A Namibian state-owned daily newspaper, the New Era, Friday called on Southern African leaders to call neighbouring Botswana ‘to order ‘ after Botswana officials were quoted saying that the region should shut its borders against Zimbabwe.
In a hard-hitting editorial, New Era, whose views are meant to reflect the thinking of the Namibian government, said that Botswana’s call for complete closure of borders with Zimbabwe was ‘foolhardy’, adding that ‘brazen advocacy for regime change could escalate tension between the two countries.
The Namibia state owned daily said that Botswana’s behaviour amounted to a’ declaration of war through other means against its northern neighbour.’
Botswana, which has toughened its stance against the Harare regime, made headlines after it called for total isolation of the Robert Mugabe-led government.
Botswana foreign minister Pandu Skelemani has said that Botswana is ready to offer opposition party leader Morgan Tsvangirai a haven to set up ‘democratic resistance movement’.
New Era said that the statement was an ‘apparent code phrase for a military project’, adding that Botswana could express its displeasure with Harare without being ‘arrogant and pompous’.
Skelemani said Mugabe’s government would collapse in a matter of weeks should the region abruptly cut Harare out of all its circuits.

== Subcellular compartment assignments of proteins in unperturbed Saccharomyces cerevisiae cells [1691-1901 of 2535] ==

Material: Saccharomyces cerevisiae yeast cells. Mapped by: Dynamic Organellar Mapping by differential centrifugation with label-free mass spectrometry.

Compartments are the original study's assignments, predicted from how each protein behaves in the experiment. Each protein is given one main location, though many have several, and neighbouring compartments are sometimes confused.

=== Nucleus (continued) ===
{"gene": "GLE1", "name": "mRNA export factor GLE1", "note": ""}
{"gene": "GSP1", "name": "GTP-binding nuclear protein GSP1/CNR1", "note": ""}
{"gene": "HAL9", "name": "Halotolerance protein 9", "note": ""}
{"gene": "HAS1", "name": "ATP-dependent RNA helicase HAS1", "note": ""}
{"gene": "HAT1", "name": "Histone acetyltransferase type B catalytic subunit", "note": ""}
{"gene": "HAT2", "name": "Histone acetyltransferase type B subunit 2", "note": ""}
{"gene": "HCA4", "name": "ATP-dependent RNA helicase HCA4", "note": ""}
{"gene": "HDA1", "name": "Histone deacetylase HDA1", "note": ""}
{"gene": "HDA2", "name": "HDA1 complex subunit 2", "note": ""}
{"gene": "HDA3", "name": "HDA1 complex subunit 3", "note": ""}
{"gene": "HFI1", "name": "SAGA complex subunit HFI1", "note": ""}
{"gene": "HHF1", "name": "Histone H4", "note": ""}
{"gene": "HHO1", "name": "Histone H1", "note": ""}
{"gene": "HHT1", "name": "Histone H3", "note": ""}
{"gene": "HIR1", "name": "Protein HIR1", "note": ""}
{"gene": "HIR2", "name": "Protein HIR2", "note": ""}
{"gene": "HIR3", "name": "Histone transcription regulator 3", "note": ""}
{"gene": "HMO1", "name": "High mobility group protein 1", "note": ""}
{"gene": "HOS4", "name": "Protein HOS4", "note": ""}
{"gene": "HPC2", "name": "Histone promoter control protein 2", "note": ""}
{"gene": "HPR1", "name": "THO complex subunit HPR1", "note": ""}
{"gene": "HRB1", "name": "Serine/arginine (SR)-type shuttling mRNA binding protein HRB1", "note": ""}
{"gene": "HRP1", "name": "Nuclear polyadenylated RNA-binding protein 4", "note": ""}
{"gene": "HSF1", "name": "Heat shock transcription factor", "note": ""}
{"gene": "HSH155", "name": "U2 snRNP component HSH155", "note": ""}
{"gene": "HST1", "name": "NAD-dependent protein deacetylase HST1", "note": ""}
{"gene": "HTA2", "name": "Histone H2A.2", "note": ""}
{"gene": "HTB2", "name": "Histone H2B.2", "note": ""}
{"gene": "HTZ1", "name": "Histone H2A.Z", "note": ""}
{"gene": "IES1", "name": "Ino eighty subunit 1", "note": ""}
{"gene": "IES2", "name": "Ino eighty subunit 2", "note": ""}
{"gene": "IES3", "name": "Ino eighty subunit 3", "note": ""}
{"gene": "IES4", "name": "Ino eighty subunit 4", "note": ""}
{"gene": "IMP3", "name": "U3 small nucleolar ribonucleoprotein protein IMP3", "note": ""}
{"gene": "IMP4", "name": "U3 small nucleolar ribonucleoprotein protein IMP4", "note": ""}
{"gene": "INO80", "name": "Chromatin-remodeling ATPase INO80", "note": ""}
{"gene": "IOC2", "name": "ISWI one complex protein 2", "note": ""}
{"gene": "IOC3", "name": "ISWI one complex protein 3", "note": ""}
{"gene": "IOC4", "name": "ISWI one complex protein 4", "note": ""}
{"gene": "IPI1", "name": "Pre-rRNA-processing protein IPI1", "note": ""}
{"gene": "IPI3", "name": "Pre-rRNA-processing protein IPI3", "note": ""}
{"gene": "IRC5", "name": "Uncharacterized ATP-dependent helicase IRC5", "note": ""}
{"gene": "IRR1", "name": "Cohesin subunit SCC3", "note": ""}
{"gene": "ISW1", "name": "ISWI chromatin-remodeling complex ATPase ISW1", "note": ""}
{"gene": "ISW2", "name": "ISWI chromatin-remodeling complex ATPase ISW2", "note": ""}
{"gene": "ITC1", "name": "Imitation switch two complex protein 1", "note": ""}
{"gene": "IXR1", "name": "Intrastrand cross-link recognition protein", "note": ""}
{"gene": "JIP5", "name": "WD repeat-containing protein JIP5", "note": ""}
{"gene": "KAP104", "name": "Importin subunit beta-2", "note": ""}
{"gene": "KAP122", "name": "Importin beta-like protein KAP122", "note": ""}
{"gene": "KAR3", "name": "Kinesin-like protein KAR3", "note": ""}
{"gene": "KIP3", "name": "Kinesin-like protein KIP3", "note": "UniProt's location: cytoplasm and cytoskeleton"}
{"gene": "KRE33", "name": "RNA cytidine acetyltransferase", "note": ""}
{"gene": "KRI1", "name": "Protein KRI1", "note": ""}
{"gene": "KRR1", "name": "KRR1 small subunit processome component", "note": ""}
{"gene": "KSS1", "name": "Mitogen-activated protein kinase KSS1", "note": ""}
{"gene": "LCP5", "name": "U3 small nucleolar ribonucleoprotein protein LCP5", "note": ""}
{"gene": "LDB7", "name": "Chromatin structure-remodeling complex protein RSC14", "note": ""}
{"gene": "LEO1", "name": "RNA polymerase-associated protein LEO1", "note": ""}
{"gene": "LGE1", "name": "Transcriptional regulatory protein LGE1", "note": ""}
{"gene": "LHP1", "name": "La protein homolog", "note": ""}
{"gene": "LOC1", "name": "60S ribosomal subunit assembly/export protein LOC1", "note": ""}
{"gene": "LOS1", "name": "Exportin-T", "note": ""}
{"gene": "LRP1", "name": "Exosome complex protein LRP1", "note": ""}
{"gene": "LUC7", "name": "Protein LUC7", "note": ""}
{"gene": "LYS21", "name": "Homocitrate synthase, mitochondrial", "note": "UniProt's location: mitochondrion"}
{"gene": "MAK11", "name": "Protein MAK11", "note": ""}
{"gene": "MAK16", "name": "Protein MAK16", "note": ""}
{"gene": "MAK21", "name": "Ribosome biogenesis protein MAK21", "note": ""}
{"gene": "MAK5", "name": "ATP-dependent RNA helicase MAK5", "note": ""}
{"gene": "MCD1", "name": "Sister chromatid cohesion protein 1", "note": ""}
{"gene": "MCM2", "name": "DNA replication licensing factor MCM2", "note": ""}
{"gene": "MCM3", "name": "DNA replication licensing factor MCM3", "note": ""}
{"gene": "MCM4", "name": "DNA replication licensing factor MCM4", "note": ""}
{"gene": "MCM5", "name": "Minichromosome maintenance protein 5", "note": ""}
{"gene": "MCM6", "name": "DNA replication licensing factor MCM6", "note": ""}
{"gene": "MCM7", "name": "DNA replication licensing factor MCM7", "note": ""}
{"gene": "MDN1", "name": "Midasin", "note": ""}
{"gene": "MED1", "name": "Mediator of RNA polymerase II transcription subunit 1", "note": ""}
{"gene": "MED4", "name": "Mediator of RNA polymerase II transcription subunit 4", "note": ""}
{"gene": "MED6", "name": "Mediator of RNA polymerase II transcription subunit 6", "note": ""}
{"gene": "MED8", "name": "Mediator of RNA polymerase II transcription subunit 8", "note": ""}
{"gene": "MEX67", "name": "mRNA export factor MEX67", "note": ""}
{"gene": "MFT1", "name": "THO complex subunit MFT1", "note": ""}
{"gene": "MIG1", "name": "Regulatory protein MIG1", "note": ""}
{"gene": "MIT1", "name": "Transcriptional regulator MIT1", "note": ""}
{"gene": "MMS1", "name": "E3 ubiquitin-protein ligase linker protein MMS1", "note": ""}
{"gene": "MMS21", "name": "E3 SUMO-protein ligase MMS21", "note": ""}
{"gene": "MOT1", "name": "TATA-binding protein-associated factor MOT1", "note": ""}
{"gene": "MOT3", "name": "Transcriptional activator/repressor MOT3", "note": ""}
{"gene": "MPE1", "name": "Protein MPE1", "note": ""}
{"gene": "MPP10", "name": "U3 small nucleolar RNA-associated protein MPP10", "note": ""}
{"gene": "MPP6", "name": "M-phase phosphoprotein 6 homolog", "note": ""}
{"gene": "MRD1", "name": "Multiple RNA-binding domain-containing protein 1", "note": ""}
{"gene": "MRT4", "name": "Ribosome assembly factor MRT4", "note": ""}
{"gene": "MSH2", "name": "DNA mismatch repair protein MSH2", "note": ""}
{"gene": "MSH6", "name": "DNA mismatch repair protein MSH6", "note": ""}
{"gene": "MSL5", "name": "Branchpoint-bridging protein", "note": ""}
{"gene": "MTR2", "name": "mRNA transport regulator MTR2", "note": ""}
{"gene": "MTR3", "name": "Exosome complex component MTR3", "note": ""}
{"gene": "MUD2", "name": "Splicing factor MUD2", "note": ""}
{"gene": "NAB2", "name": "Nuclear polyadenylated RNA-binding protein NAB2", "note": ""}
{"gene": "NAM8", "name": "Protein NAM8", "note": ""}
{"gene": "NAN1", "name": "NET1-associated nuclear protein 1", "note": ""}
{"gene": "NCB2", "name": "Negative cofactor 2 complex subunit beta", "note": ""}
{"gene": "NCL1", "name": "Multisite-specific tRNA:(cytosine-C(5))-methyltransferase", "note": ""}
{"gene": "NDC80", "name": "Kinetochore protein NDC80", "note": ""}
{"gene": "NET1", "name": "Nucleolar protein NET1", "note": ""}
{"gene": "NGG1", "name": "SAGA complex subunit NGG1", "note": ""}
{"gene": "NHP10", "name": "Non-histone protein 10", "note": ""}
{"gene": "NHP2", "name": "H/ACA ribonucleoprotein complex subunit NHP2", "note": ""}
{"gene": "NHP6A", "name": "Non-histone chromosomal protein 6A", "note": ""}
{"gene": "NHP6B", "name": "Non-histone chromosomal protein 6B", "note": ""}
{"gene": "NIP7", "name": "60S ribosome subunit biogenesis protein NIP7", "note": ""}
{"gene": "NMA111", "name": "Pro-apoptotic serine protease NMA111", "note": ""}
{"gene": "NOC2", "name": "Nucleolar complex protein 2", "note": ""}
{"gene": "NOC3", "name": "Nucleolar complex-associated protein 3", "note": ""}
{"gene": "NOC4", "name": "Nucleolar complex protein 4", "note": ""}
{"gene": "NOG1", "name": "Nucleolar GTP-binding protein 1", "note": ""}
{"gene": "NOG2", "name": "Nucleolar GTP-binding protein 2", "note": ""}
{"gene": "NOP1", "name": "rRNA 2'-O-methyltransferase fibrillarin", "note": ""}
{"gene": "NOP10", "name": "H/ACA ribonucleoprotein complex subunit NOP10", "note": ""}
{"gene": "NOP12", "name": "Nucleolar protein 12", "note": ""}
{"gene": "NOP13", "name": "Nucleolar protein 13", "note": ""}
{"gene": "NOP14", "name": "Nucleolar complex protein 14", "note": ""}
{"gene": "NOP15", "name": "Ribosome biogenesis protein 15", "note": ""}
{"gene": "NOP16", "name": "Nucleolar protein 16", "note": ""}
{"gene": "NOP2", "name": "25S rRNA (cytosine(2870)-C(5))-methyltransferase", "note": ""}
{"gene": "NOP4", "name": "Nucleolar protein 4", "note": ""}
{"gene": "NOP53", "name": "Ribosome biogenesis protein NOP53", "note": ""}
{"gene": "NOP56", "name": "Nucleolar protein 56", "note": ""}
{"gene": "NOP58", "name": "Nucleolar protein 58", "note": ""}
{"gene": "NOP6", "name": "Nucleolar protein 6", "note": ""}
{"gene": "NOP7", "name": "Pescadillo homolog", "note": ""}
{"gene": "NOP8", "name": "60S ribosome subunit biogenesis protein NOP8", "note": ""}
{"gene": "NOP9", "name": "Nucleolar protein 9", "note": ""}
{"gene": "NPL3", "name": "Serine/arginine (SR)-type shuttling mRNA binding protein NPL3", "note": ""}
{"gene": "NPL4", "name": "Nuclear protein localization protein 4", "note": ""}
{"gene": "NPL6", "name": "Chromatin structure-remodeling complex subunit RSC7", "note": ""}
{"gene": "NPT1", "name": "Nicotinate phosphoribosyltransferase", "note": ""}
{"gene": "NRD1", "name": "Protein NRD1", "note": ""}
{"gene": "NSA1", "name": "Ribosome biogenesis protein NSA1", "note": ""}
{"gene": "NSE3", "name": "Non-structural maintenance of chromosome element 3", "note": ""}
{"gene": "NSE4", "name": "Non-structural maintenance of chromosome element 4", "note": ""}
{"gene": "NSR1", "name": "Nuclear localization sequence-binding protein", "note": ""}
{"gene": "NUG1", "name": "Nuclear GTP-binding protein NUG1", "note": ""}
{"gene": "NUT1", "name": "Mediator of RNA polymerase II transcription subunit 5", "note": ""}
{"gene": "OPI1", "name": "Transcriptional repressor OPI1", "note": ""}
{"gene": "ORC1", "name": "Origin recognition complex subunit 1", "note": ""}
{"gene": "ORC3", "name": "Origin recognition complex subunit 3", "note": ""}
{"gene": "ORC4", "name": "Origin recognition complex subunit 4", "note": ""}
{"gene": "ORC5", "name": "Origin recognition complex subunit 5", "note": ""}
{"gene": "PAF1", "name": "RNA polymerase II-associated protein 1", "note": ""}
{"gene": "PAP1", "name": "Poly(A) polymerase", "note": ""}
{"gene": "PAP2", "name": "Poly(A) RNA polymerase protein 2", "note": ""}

Harare has not responded to Botswana’s statements.
Mind your language
“Open advocacy for regime change raises the bar and could lead to open hostility between the two countries. Botswana should therefore be told to mind its language on Zimbabwe,” the paper said, adding that Botswana was not a ‘regional policeman’.
Zimbabwe’s ruling Zanu PF has been battling to unlock a logjam on the 15 September power-sharing deal with main opposition party MDC.
Media reports this week said that both parties had agreed to Constitutional Amendment 19, which would pave way for a government of national unity.
Botswana-Zimbabwe vs Rwanda-DRC
“Botswana should not become to Zimbabwe what Rwanda is to the Democratic Republic of Congo. Other SADC members have to put Gaborone on notice about the dangers of its political posturing and growing demagoguery,” New Era said.
The paper bemoaned what it called leadership deficit in the region, saying that Botswana’s power play was being encouraged by ‘political dormancy of key power brokers in the region’.
“It is clear SADC has a leadership deficit. SADC’s strong men were Kenneth Kaunda, Julius Nyerere, Augustinho Neto, Samora Machel, Sam Nujoma and Oliver Tambo.
These are becoming a rare species in a region that once held hope for Africa.”
Botswana, the New Era said, was failing to read the sign on the wall. “Why did Botswana maintain open borders with Ian Smith and white supremacists in South Africa in the 1960s and 70s. Why did they not call for border closures. Is the sin more the colour of Mugabe or what?”
The paper also claimed that Zimbabwe would retaliate ferociously against foreign intervention. “Zimbabwe maybe a tired and wounded tiger but that makes it even more dangerous.”